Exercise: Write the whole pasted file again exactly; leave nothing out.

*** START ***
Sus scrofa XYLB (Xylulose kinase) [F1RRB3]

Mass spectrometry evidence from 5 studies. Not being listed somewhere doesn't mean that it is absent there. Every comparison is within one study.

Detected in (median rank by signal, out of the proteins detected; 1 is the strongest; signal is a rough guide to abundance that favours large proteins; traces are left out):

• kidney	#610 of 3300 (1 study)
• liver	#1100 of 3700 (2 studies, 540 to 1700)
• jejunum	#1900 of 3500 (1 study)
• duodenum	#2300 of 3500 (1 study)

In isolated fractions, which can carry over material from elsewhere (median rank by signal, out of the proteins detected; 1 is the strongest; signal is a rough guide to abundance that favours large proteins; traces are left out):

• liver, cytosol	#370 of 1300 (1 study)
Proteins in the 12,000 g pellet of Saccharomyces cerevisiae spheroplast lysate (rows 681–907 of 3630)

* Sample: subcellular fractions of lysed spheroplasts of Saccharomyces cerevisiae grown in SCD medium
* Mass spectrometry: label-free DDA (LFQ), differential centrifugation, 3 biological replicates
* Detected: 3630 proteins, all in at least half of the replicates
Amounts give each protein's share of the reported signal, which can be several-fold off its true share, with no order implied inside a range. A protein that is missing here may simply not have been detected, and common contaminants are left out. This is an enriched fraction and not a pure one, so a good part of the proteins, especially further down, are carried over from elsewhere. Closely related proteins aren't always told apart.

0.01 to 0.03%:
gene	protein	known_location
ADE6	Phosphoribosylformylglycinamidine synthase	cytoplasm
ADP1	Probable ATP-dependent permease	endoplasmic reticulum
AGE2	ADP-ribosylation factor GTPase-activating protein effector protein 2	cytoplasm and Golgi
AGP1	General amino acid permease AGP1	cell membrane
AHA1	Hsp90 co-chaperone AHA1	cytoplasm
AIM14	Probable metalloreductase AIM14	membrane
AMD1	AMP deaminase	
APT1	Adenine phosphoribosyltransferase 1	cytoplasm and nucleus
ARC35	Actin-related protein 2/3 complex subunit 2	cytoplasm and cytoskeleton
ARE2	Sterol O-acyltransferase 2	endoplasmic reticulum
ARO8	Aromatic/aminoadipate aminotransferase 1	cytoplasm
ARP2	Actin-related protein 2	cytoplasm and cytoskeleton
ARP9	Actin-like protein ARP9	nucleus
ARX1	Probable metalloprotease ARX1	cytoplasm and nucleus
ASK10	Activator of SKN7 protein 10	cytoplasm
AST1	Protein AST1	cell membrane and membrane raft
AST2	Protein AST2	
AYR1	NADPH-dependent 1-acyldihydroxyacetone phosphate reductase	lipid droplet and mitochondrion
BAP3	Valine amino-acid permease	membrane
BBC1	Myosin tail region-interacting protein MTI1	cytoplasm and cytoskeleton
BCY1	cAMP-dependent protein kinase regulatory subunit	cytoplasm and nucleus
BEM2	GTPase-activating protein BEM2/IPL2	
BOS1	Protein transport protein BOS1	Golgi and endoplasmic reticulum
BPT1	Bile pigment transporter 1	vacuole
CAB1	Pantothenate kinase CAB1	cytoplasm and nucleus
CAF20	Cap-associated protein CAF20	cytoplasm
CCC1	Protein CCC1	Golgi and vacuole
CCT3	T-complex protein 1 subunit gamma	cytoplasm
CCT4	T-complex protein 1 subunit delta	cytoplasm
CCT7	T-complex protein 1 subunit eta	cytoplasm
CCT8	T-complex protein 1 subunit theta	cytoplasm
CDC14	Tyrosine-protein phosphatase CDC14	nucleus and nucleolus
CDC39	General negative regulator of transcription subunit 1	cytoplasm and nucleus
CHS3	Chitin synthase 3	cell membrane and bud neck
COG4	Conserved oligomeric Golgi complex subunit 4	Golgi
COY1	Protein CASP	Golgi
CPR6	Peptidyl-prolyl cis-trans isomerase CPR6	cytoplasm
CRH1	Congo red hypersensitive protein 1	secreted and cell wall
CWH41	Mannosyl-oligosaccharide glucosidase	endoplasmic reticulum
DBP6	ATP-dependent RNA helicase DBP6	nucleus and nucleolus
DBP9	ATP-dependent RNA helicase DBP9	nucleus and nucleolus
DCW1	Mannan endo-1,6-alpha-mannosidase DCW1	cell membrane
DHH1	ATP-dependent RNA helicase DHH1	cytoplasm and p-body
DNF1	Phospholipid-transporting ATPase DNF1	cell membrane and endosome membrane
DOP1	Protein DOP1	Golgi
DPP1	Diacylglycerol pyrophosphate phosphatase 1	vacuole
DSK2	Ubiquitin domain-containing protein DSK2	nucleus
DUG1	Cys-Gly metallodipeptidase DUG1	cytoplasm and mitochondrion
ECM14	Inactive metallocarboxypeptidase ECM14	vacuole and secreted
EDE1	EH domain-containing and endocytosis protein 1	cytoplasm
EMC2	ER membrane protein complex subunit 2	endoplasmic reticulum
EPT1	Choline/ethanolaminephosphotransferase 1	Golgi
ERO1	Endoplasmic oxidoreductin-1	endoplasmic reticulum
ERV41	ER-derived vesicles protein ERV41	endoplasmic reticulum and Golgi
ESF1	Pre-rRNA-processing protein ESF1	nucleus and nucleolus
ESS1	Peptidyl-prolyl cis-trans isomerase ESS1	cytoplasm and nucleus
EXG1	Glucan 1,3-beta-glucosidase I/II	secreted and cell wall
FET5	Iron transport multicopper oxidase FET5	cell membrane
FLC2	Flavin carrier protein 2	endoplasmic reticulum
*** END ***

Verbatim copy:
Sus scrofa XYLB (Xylulose kinase) [F1RRB3]

Mass spectrometry evidence from 5 studies. Not being listed somewhere doesn't mean that it is absent there. Every comparison is within one study.

Detected in (median rank by signal, out of the proteins detected; 1 is the strongest; signal is a rough guide to abundance that favours large proteins; traces are left out):

• kidney	#610 of 3300 (1 study)
• liver	#1100 of 3700 (2 studies, 540 to 1700)
• jejunum	#1900 of 3500 (1 study)
• duodenum	#2300 of 3500 (1 study)

In isolated fractions, which can carry over material from elsewhere (median rank by signal, out of the proteins detected; 1 is the strongest; signal is a rough guide to abundance that favours large proteins; traces are left out):

• liver, cytosol	#370 of 1300 (1 study)
Proteins in the 12,000 g pellet of Saccharomyces cerevisiae spheroplast lysate (rows 681–907 of 3630)

* Sample: subcellular fractions of lysed spheroplasts of Saccharomyces cerevisiae grown in SCD medium
* Mass spectrometry: label-free DDA (LFQ), differential centrifugation, 3 biological replicates
* Detected: 3630 proteins, all in at least half of the replicates
Amounts give each protein's share of the reported signal, which can be several-fold off its true share, with no order implied inside a range. A protein that is missing here may simply not have been detected, and common contaminants are left out. This is an enriched fraction and not a pure one, so a good part of the proteins, especially further down, are carried over from elsewhere. Closely related proteins aren't always told apart.

0.01 to 0.03%:
gene	protein	known_location
ADE6	Phosphoribosylformylglycinamidine synthase	cytoplasm
ADP1	Probable ATP-dependent permease	endoplasmic reticulum
AGE2	ADP-ribosylation factor GTPase-activating protein effector protein 2	cytoplasm and Golgi
AGP1	General amino acid permease AGP1	cell membrane
AHA1	Hsp90 co-chaperone AHA1	cytoplasm
AIM14	Probable metalloreductase AIM14	membrane
AMD1	AMP deaminase	
APT1	Adenine phosphoribosyltransferase 1	cytoplasm and nucleus
ARC35	Actin-related protein 2/3 complex subunit 2	cytoplasm and cytoskeleton
ARE2	Sterol O-acyltransferase 2	endoplasmic reticulum
ARO8	Aromatic/aminoadipate aminotransferase 1	cytoplasm
ARP2	Actin-related protein 2	cytoplasm and cytoskeleton
ARP9	Actin-like protein ARP9	nucleus
ARX1	Probable metalloprotease ARX1	cytoplasm and nucleus
ASK10	Activator of SKN7 protein 10	cytoplasm
AST1	Protein AST1	cell membrane and membrane raft
AST2	Protein AST2	
AYR1	NADPH-dependent 1-acyldihydroxyacetone phosphate reductase	lipid droplet and mitochondrion
BAP3	Valine amino-acid permease	membrane
BBC1	Myosin tail region-interacting protein MTI1	cytoplasm and cytoskeleton
BCY1	cAMP-dependent protein kinase regulatory subunit	cytoplasm and nucleus
BEM2	GTPase-activating protein BEM2/IPL2	
BOS1	Protein transport protein BOS1	Golgi and endoplasmic reticulum
BPT1	Bile pigment transporter 1	vacuole
CAB1	Pantothenate kinase CAB1	cytoplasm and nucleus
CAF20	Cap-associated protein CAF20	cytoplasm
CCC1	Protein CCC1	Golgi and vacuole
CCT3	T-complex protein 1 subunit gamma	cytoplasm
CCT4	T-complex protein 1 subunit delta	cytoplasm
CCT7	T-complex protein 1 subunit eta	cytoplasm
CCT8	T-complex protein 1 subunit theta	cytoplasm
CDC14	Tyrosine-protein phosphatase CDC14	nucleus and nucleolus
CDC39	General negative regulator of transcription subunit 1	cytoplasm and nucleus
CHS3	Chitin synthase 3	cell membrane and bud neck
COG4	Conserved oligomeric Golgi complex subunit 4	Golgi
COY1	Protein CASP	Golgi
CPR6	Peptidyl-prolyl cis-trans isomerase CPR6	cytoplasm
CRH1	Congo red hypersensitive protein 1	secreted and cell wall
CWH41	Mannosyl-oligosaccharide glucosidase	endoplasmic reticulum
DBP6	ATP-dependent RNA helicase DBP6	nucleus and nucleolus
DBP9	ATP-dependent RNA helicase DBP9	nucleus and nucleolus
DCW1	Mannan endo-1,6-alpha-mannosidase DCW1	cell membrane
DHH1	ATP-dependent RNA helicase DHH1	cytoplasm and p-body
DNF1	Phospholipid-transporting ATPase DNF1	cell membrane and endosome membrane
DOP1	Protein DOP1	Golgi
DPP1	Diacylglycerol pyrophosphate phosphatase 1	vacuole
DSK2	Ubiquitin domain-containing protein DSK2	nucleus
DUG1	Cys-Gly metallodipeptidase DUG1	cytoplasm and mitochondrion
ECM14	Inactive metallocarboxypeptidase ECM14	vacuole and secreted
EDE1	EH domain-containing and endocytosis protein 1	cytoplasm
EMC2	ER membrane protein complex subunit 2	endoplasmic reticulum
EPT1	Choline/ethanolaminephosphotransferase 1	Golgi
ERO1	Endoplasmic oxidoreductin-1	endoplasmic reticulum
ERV41	ER-derived vesicles protein ERV41	endoplasmic reticulum and Golgi
ESF1	Pre-rRNA-processing protein ESF1	nucleus and nucleolus
ESS1	Peptidyl-prolyl cis-trans isomerase ESS1	cytoplasm and nucleus
EXG1	Glucan 1,3-beta-glucosidase I/II	secreted and cell wall
FET5	Iron transport multicopper oxidase FET5	cell membrane
FLC2	Flavin carrier protein 2	endoplasmic reticulum